Well, I know this review was a long time coming and is the first of a series of reviews I’m doing on games by Amanita Design, a Czech video game company who are also responsible for Machinarium and Samarost. I’m doing this in a weird order since Botanicula is the latest game Amanita Design released but it’s a good one to start with (also the first I played).

I mentioned in my Brief Write about Fly’N that I didn’t like artistic games that chose the art over the game play. My first impressions of Botanicula were exactly this. A great soundtrack, unique and appealing design and art style. Also like Fly’N, it has a similar colour palette (light pastels) and is also set on a tree where you control random little tree… things. Despite my initial impressions, I continued to play and found myself surprised at this very simple Point and Click adventure.

SS1You play a group of tree thingys named Mr. Lantern, Mr. Twig, Mr. Poppy Head, Mr. Feather and Mrs. Mushroom as they attempt to save and plant the last seed of their tree that is under attack by a parasitic creature. And that’s all there is to it. Along the way you meet plenty of other insects, creatures, crustaceans, flora (who are alive as well) who either help you or hinder your quest to find the seed.

First of all, this is easily one of the best Point and Click adventures I’ve played in a long time. It’s task-based which means that in each area, you have a certain task or series of tasks to perform which will let you move onto the next area. These tasks can involve finding certain items for the inhabitants of the trees or for yourselves, solving puzzles, completing mini-games, utilising your abilities or exploring areas. Unlike other Point and Click adventures I’ve played, there was absolutely no trying to use one of the hundreds of items you’ve collected on one of the hundreds clickable things to no avail. In all cases, it was extremely clear as to what item you needed where. Even if it wasn’t clear, you never had more than two or three items at a time anyway. All the puzzles were

Think of it like a bold quest to save your known world against an evil and parasitic enemy. And these are the heroes...
Think of it like a bold quest to save your known world against an evil and parasitic enemy. And these are the heroes…

As you progress through the came, you can collect cards when you encounter new creatures or cause certain events to happen by clicking around. There’s also the little things that contribute to the atmosphere. For example, as you move your mouse around the screen, leaves and specks of pollen move, as if brushed by the wind. All this, along with the art style and the serene soundtrack creates a very adorable game. Adorable in the same way that gum nuts or acorns with googly eyes are adorable (because that’s pretty much what you play).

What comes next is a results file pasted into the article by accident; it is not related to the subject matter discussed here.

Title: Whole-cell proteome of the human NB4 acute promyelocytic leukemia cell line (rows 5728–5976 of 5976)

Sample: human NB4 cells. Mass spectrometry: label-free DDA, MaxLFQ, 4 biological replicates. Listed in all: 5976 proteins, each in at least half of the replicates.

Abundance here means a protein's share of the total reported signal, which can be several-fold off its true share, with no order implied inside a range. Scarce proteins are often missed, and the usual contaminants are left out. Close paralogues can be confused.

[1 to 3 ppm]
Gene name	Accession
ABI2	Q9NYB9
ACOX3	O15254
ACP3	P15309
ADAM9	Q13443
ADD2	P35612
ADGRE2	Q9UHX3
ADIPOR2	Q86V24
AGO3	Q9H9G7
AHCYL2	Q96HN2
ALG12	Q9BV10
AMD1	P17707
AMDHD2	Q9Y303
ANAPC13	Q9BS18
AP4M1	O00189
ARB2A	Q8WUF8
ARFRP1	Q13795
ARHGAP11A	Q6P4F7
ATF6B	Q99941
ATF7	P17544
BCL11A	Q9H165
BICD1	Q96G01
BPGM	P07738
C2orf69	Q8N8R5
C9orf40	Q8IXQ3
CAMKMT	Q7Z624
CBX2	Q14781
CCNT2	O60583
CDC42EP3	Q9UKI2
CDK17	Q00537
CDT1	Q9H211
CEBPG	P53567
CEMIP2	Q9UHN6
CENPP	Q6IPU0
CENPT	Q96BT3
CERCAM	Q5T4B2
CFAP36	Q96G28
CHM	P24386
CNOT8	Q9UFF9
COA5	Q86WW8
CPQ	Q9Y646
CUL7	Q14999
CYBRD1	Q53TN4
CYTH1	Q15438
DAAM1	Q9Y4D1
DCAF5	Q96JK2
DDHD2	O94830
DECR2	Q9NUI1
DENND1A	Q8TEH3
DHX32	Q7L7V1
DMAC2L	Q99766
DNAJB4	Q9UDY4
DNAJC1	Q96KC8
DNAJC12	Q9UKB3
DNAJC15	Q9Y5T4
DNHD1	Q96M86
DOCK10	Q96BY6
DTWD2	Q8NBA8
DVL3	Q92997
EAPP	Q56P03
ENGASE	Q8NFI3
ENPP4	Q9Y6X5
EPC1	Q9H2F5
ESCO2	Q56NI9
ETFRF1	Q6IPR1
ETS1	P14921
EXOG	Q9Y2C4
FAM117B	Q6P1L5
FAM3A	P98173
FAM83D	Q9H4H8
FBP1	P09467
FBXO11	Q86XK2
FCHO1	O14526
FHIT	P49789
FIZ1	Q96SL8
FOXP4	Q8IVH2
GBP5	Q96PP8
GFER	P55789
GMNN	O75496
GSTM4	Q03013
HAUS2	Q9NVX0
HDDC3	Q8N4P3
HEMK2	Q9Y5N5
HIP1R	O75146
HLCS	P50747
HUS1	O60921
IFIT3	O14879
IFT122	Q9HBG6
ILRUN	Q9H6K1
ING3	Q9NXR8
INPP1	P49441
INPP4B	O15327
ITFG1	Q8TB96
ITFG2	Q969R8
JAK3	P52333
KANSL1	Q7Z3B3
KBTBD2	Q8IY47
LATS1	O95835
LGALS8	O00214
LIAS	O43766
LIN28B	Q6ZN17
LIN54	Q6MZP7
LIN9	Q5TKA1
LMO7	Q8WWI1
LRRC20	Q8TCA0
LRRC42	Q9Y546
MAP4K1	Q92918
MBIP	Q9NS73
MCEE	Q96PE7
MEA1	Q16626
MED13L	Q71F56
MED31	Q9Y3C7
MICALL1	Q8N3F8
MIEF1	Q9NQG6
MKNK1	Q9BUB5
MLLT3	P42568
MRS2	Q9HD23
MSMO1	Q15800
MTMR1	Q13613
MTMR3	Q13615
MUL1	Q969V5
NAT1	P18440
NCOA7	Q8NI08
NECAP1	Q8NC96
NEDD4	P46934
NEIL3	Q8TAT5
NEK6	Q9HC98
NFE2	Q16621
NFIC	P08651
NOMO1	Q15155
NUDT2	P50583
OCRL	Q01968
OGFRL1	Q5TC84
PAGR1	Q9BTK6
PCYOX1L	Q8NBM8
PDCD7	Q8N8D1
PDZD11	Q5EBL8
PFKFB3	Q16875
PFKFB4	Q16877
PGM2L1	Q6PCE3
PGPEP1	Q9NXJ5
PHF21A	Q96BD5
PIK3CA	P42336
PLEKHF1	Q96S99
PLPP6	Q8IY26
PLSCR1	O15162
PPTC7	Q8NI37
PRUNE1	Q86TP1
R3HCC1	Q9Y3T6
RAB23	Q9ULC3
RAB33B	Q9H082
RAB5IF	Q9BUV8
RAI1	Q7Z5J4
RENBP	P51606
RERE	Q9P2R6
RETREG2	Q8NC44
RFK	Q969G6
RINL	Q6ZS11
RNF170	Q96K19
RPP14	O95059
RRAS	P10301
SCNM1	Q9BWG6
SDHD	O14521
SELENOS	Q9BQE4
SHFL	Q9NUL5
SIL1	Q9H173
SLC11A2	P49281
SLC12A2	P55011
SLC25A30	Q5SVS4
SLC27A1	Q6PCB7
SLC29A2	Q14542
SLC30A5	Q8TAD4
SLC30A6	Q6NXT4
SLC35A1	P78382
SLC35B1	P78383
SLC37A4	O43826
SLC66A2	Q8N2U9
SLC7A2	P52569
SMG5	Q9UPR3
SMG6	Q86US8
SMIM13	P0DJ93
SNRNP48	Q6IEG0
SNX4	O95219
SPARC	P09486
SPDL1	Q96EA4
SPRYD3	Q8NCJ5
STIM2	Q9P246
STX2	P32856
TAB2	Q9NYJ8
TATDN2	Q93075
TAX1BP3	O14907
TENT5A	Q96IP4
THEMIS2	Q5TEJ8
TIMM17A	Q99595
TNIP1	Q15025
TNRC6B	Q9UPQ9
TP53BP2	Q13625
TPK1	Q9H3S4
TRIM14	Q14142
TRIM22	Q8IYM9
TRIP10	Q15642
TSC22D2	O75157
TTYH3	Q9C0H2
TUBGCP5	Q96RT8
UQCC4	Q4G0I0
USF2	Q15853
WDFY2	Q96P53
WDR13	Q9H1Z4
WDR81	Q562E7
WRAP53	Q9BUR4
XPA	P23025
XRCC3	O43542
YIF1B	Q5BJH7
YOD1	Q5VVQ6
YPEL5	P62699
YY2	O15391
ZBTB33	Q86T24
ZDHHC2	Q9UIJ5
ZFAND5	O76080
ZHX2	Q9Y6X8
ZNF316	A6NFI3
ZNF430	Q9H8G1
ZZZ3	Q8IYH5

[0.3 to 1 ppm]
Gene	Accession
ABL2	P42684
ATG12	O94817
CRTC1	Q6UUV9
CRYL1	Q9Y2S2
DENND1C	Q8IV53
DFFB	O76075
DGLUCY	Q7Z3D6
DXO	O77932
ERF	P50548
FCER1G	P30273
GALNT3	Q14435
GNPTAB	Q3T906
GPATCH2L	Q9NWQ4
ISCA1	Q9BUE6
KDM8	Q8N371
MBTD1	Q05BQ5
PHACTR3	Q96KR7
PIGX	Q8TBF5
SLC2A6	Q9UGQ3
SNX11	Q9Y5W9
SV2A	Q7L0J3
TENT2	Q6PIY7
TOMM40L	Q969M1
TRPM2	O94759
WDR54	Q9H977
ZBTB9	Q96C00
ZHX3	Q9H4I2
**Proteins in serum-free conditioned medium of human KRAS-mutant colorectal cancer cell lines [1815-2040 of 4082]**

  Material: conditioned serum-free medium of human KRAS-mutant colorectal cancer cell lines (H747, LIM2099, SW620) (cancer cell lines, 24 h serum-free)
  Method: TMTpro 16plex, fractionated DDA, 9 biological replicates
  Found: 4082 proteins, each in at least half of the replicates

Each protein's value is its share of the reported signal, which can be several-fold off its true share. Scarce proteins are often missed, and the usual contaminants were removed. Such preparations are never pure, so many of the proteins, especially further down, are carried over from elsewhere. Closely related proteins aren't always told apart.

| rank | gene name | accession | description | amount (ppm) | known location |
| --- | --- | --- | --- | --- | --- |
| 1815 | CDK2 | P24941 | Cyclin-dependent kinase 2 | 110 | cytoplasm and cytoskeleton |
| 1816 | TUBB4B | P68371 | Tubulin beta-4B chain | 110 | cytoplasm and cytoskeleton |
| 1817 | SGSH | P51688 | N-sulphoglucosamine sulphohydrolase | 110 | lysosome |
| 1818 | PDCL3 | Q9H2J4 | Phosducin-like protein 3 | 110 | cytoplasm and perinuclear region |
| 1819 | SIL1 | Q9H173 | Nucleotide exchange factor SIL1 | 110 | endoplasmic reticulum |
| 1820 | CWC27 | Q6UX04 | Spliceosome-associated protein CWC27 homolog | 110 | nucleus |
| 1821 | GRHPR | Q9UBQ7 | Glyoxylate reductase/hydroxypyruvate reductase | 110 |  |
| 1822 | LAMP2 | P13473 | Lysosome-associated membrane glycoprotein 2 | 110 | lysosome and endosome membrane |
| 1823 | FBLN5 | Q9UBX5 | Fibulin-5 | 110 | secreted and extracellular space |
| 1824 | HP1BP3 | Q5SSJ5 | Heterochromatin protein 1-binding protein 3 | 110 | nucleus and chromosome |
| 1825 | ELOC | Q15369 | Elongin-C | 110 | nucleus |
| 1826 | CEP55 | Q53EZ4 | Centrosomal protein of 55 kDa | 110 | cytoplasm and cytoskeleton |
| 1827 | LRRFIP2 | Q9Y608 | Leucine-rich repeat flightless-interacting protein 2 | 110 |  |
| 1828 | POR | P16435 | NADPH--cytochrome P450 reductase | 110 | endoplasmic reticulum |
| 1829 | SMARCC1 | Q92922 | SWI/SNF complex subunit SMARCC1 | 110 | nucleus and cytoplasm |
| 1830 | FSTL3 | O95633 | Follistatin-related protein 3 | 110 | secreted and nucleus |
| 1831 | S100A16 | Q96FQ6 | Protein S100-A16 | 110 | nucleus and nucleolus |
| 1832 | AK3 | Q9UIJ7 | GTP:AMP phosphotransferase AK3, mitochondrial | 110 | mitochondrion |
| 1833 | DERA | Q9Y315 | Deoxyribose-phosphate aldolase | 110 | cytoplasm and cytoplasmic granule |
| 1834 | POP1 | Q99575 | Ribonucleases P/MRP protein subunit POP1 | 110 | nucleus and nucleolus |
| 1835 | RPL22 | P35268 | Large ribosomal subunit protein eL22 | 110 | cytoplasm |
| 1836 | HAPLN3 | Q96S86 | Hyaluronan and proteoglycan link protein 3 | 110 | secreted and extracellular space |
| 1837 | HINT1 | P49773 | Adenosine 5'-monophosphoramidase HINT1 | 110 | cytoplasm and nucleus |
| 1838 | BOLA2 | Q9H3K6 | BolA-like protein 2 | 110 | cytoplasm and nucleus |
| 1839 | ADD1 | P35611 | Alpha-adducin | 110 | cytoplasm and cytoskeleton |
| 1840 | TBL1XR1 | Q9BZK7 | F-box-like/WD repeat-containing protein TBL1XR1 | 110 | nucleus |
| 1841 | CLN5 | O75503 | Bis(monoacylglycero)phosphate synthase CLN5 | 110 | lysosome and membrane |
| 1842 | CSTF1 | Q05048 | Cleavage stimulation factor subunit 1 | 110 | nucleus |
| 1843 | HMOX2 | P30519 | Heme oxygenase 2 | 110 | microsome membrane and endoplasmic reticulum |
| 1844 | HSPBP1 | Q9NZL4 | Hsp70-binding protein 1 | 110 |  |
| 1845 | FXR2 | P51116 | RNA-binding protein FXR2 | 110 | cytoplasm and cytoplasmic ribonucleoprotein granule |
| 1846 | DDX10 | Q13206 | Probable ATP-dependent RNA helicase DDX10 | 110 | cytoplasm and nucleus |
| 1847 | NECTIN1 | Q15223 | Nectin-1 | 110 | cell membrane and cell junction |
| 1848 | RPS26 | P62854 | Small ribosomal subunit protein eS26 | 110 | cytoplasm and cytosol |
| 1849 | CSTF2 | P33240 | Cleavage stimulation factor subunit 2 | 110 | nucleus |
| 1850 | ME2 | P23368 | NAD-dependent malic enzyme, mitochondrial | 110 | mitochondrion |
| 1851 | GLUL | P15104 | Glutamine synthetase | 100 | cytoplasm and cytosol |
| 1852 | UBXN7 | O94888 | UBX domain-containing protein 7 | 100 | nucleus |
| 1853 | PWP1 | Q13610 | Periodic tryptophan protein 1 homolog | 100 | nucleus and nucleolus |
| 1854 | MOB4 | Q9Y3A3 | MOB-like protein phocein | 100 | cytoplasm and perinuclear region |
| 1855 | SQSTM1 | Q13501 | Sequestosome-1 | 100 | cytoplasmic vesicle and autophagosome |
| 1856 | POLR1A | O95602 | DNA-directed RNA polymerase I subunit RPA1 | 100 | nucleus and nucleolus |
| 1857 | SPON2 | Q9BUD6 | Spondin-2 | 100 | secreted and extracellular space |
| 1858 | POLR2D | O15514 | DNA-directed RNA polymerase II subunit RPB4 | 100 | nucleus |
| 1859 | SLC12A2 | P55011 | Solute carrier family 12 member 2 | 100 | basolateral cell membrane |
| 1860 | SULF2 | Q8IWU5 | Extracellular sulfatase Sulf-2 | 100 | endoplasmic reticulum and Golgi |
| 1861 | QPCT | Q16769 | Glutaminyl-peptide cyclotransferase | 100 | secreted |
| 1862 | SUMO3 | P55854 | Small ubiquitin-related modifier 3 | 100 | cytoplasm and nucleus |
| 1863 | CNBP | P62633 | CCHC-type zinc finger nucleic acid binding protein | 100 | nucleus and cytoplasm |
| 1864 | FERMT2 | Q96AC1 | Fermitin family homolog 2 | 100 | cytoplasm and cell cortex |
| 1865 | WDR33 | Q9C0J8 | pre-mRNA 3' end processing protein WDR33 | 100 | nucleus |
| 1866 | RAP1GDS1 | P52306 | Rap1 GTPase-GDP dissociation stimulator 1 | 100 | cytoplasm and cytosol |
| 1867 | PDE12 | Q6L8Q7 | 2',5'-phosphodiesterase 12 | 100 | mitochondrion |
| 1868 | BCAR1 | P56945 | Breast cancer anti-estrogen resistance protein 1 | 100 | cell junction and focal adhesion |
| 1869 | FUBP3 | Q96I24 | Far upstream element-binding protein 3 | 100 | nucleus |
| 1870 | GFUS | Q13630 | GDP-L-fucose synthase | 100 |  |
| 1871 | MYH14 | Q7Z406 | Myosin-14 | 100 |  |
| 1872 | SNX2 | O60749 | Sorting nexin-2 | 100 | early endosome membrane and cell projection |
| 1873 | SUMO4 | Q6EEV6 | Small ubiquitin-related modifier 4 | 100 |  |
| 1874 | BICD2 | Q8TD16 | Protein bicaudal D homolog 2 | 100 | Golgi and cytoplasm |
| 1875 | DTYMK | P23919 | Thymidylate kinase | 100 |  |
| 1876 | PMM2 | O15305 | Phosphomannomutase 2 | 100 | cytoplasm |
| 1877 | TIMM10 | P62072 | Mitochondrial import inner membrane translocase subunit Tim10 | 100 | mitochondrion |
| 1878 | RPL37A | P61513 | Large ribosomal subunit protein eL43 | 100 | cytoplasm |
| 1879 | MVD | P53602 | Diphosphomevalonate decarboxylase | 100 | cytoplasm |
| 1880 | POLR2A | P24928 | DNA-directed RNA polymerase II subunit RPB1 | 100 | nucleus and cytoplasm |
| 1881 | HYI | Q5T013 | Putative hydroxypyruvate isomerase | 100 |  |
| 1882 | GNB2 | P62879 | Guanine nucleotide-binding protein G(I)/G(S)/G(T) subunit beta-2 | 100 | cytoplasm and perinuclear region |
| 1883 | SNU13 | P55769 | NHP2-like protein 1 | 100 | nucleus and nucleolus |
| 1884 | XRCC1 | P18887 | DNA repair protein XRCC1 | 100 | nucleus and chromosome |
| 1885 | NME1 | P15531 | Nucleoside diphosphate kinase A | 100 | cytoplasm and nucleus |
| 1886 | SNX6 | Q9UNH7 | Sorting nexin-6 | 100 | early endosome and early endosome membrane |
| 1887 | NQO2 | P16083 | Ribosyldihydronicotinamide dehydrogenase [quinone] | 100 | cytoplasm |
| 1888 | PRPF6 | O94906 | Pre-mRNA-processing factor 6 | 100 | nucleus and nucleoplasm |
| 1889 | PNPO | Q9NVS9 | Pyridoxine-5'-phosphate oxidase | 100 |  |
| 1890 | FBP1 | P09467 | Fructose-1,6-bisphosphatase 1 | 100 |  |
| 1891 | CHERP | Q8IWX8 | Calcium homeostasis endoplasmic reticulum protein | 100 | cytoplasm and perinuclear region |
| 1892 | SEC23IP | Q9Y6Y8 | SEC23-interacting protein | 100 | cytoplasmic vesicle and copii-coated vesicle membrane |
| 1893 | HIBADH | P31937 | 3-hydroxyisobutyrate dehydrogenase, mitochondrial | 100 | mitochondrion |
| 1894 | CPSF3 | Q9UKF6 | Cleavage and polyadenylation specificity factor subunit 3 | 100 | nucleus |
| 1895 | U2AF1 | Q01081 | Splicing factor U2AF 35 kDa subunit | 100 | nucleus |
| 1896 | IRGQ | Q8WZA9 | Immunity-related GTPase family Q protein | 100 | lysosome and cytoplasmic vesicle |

Getting around is very simple and thankfully very quick. I remember playing the Monkey Island games and constantly having to wait for Guybrush to cross the town or move through the jungles at a pace that seemed way too relaxed considering he was on an all-haste quest to rescue his woman. It’s like being stuck behind a slow-moving person in the street and that slight moment of frustration you get just before you work out how to get around them. While the quest of these tree things is probably less urgent, they move around with a speed that I can appreciate.

SS2Naturally the game isn’t perfect but as far as issue went, there weren’t many and they didn’t do much to constrain my enjoyment of the game. I wasn’t overly fond of the way the map was done since the whole thing was drawn on a leaf. There is a bright area which shows your current location and little drawings which highlight major issues or obstacles. On the other hand, this sticks to the style of the game. The only other issue I could find was with the in-game menu which was a little counter-intuitive. Though as far as problems go, this is grasping at straws  and only mattered when I was trying to quit the game (actually, maybe it wasn’t that counter-intuitive but purposefully annoying… very clever Amanita Design).

The game is around $10 for purchasing and since it is a game that took me less than 3 hours to complete, you might not think it’s worth it, especially with what I consider little replay value. Though at the end of the game, depending on how many cards you unlocked, you receive some Easter-eggs (small animations, so don’t worry too heavily trying to collect them all).

Botanicula is available on the Steam Store for $9.99 or as part of the Amanita Bundle for $24.99, their website for $10 and soon for the iPad.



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